PREVIOUS conference (CopenhagenContext 2014) – Don’t miss CopenhagenContext 2015
What is Context-Driven Testing? [2014-K01]
In 2001, James Bach, Cem Kaner, Brian Marick, and Bret Pettichord declared the Context-Driven School of Software Testing not as an educational institution, but as a school of thought formed around several fundamental ideas and principles. Since then, the founders have gone their separate ways, the community has grown, and the ideas have evolved. Over the years, the crafts of software development and testing have changed, too. So what is context-driven testing? Where has it been, and where might it be going? Being truly context-driven is hard, because it requires a diversity of viewpoints, thoughtfulness, reflection, controversy, and debate—even though you might be the only tester on the project, and the debates might be with yourself. Your context guides your choices, and both of those evolve over time. Michael Bolton has been identified with the context-driven school almost since its inception. In this keynote presentation, he presents a personal view of the context-driven approach, some of its problems and paradoxes, and why it remains important to the ways in which we all do testing.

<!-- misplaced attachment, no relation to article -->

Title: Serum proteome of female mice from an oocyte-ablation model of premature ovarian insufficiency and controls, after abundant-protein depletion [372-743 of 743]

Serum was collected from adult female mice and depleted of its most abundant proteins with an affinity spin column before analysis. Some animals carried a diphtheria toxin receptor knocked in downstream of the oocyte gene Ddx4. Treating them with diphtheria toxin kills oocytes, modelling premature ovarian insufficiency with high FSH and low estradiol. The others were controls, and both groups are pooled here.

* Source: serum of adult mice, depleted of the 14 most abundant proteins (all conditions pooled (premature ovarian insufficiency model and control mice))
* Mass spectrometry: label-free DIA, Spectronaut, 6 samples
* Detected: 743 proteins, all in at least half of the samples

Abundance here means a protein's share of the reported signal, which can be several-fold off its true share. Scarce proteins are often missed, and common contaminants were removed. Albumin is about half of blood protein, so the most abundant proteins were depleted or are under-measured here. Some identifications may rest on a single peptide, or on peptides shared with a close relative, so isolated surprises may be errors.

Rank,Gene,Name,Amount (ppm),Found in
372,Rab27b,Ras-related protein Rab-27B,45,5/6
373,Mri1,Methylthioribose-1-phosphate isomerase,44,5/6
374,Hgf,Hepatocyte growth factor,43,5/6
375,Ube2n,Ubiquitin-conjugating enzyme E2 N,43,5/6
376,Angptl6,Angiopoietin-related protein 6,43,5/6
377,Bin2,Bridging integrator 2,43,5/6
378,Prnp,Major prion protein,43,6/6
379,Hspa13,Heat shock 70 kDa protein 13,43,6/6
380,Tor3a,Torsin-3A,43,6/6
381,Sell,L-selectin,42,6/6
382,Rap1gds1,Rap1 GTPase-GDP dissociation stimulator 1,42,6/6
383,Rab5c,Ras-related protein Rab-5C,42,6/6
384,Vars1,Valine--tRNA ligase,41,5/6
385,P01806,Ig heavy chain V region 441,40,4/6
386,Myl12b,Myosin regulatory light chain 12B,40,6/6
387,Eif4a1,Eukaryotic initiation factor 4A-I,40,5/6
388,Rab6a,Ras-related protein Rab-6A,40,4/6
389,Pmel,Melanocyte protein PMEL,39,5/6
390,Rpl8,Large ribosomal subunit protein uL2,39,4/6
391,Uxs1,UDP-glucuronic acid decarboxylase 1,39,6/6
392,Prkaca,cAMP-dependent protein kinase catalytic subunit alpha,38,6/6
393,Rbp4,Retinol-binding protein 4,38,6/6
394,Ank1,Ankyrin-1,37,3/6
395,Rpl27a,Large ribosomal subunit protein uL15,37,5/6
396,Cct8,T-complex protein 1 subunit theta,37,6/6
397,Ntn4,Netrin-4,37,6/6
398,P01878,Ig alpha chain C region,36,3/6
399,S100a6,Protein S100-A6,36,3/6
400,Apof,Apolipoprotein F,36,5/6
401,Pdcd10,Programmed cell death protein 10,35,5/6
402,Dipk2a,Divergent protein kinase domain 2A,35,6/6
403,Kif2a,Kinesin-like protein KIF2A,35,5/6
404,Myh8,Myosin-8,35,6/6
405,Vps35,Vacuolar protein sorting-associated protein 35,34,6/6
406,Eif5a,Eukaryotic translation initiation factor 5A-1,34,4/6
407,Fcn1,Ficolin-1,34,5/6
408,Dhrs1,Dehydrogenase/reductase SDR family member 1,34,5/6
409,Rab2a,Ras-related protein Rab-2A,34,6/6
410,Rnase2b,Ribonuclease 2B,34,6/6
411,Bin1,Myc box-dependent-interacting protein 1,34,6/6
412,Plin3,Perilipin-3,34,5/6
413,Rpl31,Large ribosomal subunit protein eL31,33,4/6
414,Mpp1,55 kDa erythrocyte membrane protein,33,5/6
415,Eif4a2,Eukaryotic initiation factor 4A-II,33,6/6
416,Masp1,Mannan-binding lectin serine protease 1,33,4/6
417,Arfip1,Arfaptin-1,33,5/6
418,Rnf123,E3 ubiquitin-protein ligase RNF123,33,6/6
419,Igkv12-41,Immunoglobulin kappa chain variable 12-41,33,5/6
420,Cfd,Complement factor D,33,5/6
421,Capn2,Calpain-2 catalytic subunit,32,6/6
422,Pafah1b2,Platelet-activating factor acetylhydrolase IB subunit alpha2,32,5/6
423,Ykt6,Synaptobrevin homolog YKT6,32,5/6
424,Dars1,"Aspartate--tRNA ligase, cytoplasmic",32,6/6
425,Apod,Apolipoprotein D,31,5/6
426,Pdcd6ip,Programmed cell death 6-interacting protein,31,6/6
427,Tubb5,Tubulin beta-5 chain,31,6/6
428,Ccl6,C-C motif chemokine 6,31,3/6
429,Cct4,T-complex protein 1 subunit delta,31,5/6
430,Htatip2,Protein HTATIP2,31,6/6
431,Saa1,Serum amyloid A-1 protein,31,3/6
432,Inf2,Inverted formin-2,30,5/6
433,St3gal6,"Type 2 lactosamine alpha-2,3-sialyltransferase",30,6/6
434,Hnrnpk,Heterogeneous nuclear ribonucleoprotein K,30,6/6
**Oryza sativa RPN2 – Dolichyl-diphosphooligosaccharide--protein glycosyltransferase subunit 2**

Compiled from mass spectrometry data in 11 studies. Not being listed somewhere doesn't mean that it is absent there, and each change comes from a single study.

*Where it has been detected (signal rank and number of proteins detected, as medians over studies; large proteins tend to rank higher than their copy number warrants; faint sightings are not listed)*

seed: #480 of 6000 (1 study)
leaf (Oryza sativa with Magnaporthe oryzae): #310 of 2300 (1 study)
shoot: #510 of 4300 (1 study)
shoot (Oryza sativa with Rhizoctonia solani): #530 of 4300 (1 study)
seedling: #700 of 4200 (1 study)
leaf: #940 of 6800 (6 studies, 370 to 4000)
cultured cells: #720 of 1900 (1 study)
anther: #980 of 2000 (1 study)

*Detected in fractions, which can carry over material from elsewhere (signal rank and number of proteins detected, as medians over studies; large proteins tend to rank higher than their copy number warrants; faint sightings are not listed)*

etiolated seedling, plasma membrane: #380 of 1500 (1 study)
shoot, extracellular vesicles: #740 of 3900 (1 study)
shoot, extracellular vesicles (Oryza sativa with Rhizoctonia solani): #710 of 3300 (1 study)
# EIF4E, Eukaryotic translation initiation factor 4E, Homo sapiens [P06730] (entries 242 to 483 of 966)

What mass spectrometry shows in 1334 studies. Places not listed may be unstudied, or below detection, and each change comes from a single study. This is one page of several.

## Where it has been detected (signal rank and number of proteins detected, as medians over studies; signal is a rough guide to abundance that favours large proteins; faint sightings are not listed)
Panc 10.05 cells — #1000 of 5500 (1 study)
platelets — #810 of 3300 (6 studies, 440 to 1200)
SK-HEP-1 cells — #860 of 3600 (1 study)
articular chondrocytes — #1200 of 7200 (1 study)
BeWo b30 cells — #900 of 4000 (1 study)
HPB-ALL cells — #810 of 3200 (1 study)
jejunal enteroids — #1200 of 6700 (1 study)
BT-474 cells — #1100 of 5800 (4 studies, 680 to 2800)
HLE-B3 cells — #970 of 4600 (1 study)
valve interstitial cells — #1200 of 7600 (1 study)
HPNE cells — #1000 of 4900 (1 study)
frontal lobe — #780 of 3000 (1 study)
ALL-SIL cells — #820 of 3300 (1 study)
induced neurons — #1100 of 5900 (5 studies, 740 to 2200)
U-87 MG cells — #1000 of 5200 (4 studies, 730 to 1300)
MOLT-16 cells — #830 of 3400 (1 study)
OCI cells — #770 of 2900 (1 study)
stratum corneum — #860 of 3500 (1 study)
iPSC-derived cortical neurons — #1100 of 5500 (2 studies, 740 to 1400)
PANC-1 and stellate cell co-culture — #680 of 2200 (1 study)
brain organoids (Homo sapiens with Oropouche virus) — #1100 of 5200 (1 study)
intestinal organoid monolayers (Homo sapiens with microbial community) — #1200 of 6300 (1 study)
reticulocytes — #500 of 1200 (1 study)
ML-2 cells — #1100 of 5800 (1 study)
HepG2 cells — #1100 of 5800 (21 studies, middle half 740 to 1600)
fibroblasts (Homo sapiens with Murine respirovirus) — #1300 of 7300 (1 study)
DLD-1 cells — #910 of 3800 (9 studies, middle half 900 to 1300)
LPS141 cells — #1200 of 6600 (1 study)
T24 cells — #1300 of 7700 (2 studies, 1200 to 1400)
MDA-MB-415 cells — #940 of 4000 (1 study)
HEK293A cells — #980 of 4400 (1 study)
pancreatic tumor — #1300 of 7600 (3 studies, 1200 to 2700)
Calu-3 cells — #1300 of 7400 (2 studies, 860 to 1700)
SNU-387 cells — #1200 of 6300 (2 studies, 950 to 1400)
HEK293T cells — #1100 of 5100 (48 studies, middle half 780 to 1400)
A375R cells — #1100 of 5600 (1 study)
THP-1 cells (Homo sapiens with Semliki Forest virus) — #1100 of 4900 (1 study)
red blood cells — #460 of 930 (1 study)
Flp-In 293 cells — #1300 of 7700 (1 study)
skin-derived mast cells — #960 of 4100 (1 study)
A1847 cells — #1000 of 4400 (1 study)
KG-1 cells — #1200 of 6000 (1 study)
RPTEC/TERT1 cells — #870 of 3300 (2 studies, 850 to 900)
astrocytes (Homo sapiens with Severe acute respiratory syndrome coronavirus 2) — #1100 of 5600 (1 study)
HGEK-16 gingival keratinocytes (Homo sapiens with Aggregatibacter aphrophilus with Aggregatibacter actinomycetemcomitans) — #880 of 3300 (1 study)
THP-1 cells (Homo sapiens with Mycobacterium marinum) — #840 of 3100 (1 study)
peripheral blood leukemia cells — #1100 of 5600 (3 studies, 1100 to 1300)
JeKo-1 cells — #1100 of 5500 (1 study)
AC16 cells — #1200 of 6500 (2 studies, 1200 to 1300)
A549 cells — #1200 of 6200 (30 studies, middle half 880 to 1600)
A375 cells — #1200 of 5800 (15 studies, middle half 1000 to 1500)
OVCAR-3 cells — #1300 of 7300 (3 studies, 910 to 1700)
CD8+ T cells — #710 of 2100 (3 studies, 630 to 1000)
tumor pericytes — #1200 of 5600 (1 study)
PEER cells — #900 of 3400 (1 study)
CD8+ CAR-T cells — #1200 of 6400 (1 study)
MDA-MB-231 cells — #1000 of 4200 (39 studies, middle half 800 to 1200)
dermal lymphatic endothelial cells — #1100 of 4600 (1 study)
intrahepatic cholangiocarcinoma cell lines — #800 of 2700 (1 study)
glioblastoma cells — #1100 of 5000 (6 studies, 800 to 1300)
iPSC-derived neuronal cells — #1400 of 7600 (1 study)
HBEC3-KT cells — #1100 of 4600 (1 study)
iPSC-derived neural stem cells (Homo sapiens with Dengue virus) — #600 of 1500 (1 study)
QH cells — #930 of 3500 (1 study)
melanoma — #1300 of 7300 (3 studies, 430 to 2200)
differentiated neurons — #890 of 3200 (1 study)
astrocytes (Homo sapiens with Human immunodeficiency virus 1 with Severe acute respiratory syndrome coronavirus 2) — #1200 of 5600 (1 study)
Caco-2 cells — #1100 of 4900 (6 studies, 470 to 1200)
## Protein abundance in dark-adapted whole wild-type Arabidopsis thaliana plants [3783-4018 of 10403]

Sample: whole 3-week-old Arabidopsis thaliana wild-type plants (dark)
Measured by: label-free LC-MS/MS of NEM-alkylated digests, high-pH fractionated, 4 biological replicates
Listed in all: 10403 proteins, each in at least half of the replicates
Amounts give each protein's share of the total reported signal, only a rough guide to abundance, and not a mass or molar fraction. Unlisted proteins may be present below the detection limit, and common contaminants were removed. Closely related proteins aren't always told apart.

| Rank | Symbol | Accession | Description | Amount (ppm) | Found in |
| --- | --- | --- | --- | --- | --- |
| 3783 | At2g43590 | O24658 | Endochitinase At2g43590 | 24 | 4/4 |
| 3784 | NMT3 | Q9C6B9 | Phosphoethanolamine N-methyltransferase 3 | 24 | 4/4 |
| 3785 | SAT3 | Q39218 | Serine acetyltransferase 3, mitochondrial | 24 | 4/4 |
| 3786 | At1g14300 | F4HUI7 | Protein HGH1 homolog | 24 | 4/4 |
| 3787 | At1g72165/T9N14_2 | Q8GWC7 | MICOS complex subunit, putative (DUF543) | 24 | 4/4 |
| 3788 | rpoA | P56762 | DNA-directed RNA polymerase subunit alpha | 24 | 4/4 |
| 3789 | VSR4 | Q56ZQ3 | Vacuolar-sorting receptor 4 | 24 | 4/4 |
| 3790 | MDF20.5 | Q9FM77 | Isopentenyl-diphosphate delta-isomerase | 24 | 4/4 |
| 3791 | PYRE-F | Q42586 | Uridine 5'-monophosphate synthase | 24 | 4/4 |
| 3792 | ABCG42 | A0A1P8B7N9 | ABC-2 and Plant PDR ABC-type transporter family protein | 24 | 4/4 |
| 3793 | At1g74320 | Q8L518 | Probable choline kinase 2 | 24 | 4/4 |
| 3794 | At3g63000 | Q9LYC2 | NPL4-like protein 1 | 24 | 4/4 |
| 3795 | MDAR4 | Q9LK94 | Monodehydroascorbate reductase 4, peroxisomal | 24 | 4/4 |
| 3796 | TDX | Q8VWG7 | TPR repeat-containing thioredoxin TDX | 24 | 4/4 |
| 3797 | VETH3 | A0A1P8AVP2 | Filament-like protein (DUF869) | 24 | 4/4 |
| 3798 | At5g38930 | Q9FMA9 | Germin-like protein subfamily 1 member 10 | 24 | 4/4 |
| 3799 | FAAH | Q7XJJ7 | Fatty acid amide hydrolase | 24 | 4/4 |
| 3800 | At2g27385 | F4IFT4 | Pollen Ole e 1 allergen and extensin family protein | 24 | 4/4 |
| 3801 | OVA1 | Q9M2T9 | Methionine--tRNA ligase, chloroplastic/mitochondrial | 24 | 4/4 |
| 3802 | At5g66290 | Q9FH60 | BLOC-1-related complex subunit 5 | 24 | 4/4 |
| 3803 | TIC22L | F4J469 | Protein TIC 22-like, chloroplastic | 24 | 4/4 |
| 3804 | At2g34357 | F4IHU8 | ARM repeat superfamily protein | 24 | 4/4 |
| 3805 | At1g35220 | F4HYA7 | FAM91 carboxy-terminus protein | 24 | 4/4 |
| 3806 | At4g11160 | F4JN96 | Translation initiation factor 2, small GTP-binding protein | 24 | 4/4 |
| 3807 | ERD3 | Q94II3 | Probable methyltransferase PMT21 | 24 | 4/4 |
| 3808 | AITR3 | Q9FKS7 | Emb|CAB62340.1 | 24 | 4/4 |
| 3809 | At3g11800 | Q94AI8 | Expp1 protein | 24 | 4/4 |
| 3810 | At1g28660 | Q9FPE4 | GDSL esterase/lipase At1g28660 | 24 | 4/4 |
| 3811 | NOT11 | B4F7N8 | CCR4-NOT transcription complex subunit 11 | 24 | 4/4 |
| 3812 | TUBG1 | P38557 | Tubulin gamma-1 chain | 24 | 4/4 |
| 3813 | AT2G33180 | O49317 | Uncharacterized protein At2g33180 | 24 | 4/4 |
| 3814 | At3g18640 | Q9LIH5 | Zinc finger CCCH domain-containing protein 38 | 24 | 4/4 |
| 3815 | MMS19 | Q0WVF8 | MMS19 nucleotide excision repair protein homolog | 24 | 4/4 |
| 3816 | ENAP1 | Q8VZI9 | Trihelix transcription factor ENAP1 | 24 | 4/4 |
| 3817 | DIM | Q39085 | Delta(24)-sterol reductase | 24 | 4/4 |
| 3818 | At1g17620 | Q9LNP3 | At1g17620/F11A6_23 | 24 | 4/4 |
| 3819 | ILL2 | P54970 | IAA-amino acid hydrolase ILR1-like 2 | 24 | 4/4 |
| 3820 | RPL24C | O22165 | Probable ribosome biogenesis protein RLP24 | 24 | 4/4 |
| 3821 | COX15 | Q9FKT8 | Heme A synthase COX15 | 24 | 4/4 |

Michael Bolton is a consulting software tester and testing teacher who helps people to solve testing problems that they didn’t realize they could solve. He is the co-author (with senior author James Bach) of Rapid Software Testing, a course that presents a methodology and mindset for testing software expertly and credibly in uncertain conditions and under extreme time pressure. Michael has 25 years of experience testing, developing, managing, and writing about software. Currently, he leads DevelopSense, a Toronto-based consultancy. Prior to that, he was with Quarterdeck Corporation for eight years, during which he managed the company’s flagship products and directed project and testing teams both in-house and around the world.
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